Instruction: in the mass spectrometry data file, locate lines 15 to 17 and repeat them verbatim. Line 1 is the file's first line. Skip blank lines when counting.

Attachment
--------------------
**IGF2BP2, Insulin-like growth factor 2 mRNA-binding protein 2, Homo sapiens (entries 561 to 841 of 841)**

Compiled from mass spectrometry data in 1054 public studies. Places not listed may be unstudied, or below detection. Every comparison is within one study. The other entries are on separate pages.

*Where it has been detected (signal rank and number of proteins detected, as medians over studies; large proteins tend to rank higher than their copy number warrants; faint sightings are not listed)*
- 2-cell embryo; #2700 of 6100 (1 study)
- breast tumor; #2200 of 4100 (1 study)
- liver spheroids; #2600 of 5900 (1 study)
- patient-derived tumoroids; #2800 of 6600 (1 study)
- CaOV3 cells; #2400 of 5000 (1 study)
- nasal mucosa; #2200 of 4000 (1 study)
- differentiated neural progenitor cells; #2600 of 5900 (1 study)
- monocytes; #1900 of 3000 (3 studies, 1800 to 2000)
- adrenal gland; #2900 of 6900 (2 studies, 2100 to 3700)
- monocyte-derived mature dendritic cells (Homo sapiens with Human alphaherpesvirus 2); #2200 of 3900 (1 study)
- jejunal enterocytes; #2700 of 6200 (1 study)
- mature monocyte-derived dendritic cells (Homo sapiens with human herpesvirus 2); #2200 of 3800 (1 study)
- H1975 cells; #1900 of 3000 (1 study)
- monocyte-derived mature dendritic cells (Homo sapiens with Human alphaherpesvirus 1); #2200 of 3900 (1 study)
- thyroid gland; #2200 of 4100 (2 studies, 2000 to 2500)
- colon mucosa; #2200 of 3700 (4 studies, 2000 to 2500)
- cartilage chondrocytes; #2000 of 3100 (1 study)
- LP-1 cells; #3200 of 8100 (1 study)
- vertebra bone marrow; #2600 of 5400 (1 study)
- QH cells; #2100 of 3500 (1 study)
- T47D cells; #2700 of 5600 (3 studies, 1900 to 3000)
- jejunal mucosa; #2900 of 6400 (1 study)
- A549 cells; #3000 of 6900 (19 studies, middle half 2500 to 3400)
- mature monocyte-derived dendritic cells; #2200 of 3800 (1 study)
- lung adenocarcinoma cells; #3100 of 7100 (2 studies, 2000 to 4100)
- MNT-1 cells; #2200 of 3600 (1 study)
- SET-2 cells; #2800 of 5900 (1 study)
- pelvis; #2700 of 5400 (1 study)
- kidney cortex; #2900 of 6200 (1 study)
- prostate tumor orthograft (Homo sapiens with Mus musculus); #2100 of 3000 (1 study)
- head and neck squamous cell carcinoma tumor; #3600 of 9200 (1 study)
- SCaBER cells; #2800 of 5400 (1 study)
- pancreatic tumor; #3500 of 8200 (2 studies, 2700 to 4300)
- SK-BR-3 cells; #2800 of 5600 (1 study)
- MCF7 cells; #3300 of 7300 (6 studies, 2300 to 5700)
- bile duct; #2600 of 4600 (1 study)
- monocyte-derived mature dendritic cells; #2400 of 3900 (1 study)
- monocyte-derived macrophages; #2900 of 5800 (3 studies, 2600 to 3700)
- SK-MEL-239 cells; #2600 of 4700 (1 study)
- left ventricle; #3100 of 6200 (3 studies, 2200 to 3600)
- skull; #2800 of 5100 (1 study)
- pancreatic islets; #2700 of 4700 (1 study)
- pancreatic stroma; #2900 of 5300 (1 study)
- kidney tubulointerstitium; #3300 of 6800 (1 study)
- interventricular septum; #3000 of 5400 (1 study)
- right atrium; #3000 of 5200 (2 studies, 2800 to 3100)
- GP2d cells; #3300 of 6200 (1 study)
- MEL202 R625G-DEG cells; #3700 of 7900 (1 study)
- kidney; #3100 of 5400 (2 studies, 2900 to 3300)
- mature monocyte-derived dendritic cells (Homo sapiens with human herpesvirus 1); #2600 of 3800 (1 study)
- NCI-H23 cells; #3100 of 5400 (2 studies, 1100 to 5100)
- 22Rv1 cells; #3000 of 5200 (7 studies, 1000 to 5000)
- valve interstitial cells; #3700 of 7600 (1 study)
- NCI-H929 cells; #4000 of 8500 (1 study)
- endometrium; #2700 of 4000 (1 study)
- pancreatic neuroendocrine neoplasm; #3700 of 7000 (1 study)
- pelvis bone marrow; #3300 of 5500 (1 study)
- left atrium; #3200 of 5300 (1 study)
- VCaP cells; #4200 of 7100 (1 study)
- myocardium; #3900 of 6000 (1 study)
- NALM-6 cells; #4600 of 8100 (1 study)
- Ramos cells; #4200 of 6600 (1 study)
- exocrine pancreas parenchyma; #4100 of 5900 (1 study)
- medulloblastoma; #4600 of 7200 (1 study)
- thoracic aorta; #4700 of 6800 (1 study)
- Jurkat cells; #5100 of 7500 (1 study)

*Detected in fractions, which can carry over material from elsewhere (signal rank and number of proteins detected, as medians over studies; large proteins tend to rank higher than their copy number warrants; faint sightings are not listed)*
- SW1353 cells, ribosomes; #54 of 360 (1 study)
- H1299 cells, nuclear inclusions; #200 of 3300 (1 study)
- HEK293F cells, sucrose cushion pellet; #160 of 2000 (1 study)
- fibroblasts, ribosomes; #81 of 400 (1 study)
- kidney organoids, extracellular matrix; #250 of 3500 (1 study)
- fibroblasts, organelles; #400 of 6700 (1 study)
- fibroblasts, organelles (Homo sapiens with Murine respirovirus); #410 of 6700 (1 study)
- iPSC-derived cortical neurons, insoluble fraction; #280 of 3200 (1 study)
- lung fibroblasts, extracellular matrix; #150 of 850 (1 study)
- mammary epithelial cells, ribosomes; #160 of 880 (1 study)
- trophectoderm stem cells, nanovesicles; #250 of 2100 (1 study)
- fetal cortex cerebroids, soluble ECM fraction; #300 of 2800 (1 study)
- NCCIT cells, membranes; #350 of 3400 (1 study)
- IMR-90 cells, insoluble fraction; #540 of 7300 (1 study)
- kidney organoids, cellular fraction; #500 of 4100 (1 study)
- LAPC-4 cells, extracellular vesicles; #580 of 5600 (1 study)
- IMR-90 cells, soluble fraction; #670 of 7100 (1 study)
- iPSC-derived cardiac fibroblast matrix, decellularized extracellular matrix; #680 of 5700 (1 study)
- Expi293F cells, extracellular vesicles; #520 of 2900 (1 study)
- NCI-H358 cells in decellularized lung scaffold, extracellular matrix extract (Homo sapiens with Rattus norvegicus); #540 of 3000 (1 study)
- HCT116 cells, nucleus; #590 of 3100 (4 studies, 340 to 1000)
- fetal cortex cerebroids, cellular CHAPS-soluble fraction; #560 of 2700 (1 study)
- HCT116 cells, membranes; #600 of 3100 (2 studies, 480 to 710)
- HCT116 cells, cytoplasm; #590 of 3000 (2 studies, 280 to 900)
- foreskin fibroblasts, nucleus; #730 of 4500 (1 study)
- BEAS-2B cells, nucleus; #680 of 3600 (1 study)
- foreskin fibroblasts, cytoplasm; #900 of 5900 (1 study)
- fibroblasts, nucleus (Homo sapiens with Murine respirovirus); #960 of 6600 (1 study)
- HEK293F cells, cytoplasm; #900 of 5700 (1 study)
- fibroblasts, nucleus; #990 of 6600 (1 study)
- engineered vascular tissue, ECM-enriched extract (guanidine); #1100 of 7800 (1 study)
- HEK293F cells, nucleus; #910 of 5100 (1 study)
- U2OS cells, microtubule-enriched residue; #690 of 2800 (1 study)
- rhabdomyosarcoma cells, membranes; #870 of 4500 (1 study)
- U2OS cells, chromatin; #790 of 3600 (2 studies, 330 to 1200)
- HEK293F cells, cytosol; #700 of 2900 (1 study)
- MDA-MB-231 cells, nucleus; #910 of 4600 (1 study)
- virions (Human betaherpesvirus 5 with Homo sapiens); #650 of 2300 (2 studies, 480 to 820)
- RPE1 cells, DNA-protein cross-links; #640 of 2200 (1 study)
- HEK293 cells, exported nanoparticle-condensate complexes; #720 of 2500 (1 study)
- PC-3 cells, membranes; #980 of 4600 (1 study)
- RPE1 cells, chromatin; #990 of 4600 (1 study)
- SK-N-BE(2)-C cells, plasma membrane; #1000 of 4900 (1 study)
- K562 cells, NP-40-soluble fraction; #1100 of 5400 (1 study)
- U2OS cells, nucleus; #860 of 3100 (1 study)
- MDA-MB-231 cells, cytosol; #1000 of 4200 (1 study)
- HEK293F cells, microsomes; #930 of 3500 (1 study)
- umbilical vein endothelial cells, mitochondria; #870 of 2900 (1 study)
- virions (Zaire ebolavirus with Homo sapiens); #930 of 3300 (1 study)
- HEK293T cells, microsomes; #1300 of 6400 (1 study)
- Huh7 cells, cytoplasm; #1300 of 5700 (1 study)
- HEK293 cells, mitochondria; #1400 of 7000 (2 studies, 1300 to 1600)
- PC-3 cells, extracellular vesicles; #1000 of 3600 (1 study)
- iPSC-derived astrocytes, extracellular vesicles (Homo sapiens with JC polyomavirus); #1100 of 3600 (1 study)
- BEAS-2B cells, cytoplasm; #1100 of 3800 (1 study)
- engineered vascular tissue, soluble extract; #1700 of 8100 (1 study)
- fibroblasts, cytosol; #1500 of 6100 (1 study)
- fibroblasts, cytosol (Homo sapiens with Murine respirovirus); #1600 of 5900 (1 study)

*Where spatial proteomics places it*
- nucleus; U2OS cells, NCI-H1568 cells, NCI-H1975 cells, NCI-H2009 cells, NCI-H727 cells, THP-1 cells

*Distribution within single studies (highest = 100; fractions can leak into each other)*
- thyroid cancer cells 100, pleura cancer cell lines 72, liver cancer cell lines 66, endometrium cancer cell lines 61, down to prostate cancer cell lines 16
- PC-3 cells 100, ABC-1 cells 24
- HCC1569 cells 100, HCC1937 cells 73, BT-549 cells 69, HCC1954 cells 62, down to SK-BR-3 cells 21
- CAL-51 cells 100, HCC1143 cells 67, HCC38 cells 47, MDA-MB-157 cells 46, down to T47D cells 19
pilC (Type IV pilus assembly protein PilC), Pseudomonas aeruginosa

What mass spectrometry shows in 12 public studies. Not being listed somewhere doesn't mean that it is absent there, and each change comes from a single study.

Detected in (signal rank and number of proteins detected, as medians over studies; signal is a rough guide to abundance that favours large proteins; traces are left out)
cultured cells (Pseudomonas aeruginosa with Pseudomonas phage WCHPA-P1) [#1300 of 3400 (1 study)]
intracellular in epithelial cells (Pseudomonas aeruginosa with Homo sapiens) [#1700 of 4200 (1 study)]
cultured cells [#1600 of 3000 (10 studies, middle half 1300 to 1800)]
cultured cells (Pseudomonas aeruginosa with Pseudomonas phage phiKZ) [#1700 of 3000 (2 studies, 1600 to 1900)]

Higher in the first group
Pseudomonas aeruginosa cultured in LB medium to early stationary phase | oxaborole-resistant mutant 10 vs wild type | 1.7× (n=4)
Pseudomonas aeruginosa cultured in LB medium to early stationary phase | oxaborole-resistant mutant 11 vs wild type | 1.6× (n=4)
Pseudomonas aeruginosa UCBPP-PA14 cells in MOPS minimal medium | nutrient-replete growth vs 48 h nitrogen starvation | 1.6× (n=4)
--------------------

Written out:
- mature monocyte-derived dendritic cells (Homo sapiens with human herpesvirus 2); #2200 of 3800 (1 study)
- H1975 cells; #1900 of 3000 (1 study)
- monocyte-derived mature dendritic cells (Homo sapiens with Human alphaherpesvirus 1); #2200 of 3900 (1 study)